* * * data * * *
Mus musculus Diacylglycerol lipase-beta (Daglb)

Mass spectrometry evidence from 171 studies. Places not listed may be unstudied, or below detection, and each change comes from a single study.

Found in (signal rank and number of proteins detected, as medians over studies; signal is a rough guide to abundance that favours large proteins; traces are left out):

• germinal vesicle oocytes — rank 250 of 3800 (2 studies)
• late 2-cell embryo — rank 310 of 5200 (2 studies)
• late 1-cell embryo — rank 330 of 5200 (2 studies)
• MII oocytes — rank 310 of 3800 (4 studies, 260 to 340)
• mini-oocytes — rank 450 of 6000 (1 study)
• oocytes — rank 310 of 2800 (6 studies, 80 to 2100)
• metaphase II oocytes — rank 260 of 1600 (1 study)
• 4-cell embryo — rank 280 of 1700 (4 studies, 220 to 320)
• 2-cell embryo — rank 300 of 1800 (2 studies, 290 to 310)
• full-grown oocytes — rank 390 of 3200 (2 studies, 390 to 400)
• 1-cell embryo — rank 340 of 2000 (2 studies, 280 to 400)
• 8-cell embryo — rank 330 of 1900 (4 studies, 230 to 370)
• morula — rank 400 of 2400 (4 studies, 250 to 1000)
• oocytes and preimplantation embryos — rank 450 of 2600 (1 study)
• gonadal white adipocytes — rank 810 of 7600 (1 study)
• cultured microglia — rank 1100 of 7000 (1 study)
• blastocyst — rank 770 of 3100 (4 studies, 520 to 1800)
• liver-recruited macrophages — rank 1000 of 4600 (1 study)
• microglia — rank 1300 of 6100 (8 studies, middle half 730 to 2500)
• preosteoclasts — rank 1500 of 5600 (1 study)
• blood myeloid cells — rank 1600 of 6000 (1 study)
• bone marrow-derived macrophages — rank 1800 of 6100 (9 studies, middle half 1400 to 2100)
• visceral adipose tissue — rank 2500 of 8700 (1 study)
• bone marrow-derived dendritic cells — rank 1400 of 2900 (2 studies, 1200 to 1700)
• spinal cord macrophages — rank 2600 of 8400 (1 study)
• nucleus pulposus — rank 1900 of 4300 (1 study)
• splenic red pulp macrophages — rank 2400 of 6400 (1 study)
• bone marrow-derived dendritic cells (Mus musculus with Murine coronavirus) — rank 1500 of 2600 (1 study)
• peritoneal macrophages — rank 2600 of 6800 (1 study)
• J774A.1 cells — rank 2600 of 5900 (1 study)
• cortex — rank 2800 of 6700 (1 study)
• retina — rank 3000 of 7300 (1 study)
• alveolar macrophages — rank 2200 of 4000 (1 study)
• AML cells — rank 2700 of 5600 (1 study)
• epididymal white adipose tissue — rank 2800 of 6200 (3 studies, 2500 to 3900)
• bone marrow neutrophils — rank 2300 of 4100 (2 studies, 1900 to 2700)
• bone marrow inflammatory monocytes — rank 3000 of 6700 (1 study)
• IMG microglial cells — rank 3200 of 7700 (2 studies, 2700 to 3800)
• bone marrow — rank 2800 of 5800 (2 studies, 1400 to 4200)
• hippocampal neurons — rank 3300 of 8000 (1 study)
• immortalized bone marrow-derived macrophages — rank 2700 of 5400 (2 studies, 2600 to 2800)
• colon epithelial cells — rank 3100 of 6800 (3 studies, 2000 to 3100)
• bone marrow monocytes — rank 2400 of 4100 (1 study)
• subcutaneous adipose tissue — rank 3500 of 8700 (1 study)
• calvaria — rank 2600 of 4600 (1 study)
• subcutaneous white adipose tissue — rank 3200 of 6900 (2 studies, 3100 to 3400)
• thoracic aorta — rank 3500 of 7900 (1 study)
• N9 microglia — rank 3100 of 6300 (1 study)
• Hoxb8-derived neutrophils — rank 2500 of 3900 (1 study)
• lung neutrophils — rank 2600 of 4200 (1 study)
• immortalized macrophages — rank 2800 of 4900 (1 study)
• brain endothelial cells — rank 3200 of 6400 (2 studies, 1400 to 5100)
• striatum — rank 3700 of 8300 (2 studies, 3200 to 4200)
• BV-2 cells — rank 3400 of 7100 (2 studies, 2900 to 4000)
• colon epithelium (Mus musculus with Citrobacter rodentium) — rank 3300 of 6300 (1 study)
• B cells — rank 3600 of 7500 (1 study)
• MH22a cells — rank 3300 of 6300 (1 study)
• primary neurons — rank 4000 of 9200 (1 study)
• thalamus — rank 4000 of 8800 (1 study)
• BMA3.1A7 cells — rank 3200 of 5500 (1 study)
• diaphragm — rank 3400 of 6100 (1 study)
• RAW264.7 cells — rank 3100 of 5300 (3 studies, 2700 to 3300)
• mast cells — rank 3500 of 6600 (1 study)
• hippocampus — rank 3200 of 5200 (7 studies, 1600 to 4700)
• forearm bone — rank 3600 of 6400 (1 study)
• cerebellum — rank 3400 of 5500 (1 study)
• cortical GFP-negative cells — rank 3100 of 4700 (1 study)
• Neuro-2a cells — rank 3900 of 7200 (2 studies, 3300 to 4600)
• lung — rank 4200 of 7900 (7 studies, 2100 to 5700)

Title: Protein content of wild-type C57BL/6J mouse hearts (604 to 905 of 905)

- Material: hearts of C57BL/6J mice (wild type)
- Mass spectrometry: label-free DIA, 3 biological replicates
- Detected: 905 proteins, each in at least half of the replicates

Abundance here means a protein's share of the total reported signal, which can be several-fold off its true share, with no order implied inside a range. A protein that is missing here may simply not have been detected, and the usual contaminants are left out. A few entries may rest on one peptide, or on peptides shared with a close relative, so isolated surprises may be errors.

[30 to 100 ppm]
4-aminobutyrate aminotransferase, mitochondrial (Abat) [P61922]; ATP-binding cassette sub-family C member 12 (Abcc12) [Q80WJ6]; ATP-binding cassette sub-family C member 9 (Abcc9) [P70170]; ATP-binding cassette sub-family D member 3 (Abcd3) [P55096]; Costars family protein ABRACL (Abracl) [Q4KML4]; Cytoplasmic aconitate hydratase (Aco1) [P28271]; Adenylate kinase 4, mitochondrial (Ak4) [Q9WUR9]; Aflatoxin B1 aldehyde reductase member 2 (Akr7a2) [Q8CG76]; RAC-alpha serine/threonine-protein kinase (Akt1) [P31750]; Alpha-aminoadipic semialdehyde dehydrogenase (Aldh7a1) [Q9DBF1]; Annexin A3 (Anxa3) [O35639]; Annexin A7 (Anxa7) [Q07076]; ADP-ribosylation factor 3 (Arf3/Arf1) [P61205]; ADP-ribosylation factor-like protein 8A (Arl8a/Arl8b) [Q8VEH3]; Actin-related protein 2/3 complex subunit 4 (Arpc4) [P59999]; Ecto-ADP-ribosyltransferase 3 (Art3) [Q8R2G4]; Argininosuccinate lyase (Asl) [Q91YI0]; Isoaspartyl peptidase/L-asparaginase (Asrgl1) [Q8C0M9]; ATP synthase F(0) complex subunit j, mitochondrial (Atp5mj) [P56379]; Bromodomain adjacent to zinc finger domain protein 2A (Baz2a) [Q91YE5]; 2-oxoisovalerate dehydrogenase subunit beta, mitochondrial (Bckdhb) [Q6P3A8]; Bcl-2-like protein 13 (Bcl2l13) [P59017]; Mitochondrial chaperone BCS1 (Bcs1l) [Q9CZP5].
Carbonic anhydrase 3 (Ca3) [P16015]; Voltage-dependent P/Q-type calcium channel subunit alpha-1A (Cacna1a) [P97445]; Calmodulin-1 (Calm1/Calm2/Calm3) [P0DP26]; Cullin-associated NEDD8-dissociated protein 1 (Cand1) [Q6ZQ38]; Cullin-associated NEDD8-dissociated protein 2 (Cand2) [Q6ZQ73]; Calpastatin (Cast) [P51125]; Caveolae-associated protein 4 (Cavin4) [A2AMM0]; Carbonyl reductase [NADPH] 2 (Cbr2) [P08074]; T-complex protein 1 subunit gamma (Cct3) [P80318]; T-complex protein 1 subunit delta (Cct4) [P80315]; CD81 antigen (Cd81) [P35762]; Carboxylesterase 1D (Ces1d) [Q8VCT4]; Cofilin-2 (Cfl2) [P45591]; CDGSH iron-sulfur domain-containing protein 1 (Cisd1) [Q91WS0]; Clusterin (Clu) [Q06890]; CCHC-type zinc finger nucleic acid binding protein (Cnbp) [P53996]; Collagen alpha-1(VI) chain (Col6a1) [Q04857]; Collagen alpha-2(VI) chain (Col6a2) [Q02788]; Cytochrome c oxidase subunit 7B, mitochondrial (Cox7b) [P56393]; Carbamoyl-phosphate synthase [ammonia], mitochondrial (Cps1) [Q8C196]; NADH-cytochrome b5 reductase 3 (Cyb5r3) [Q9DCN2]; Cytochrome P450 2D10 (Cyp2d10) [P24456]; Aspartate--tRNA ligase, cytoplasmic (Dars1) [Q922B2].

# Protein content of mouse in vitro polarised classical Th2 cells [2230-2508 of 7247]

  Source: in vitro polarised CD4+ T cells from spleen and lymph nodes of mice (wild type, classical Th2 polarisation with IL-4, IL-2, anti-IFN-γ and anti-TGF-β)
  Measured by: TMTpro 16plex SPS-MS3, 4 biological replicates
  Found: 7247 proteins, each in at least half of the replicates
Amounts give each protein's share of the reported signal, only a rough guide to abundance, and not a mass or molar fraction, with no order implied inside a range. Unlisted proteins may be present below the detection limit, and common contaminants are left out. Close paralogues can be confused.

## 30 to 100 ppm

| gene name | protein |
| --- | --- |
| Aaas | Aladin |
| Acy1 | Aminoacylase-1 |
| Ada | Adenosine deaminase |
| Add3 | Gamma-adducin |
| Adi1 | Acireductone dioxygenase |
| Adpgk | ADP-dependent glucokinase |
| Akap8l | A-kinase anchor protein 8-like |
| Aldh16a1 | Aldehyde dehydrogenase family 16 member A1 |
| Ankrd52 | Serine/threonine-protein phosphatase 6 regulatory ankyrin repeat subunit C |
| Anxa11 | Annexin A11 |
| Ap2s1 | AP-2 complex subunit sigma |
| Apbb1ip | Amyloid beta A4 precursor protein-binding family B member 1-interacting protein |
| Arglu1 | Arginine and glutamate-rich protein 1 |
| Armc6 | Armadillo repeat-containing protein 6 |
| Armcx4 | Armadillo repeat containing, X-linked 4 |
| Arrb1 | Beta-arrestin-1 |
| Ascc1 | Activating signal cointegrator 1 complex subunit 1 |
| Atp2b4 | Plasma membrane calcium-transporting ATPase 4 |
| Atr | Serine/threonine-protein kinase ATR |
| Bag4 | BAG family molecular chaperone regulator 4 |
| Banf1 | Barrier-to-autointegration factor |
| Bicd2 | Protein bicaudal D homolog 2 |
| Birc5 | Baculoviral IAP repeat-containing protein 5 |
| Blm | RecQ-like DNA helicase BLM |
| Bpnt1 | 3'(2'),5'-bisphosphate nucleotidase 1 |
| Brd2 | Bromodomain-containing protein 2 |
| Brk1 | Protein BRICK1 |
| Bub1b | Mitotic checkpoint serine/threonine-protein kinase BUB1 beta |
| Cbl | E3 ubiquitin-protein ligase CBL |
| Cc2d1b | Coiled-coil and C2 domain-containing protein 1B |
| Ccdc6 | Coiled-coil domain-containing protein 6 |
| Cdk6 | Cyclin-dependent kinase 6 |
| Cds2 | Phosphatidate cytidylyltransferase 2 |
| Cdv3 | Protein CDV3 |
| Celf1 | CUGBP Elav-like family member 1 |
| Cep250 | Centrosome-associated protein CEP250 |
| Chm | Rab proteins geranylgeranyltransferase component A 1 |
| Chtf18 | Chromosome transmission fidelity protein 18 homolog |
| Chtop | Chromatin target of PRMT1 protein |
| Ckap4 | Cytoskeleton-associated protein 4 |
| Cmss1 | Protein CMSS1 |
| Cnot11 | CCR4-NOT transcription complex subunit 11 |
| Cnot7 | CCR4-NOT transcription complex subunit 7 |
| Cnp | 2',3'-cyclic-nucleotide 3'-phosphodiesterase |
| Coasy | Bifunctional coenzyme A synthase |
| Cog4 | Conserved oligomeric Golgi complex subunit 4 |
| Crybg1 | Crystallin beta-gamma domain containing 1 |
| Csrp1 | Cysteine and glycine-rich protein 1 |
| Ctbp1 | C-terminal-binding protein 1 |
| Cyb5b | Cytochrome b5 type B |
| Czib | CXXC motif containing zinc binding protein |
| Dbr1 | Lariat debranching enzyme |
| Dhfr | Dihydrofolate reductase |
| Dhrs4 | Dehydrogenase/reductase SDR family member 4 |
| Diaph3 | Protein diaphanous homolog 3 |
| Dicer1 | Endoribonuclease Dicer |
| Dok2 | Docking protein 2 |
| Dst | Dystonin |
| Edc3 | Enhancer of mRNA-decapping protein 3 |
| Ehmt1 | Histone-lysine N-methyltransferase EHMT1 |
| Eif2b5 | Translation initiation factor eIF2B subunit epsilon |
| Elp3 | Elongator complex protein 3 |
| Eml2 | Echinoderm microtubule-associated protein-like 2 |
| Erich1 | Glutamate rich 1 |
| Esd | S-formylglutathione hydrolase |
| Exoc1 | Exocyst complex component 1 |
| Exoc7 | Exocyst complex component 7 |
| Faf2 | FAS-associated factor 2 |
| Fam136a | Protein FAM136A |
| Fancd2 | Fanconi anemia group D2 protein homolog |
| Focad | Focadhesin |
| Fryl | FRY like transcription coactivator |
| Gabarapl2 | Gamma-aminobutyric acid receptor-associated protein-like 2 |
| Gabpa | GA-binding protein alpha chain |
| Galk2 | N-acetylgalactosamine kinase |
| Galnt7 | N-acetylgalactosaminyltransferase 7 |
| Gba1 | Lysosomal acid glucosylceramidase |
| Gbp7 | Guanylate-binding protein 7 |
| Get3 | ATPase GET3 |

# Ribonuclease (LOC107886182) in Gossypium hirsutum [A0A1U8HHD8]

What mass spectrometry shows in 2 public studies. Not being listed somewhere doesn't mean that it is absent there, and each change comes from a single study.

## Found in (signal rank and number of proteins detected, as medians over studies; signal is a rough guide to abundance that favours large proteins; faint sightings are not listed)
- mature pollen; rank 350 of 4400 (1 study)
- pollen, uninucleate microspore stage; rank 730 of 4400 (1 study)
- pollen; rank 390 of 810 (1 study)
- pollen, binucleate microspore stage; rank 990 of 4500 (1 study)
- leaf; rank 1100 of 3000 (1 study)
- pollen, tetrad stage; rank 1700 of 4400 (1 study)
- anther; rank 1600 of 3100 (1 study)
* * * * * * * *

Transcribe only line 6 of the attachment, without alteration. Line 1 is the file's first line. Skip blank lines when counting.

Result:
• late 1-cell embryo — rank 330 of 5200 (2 studies)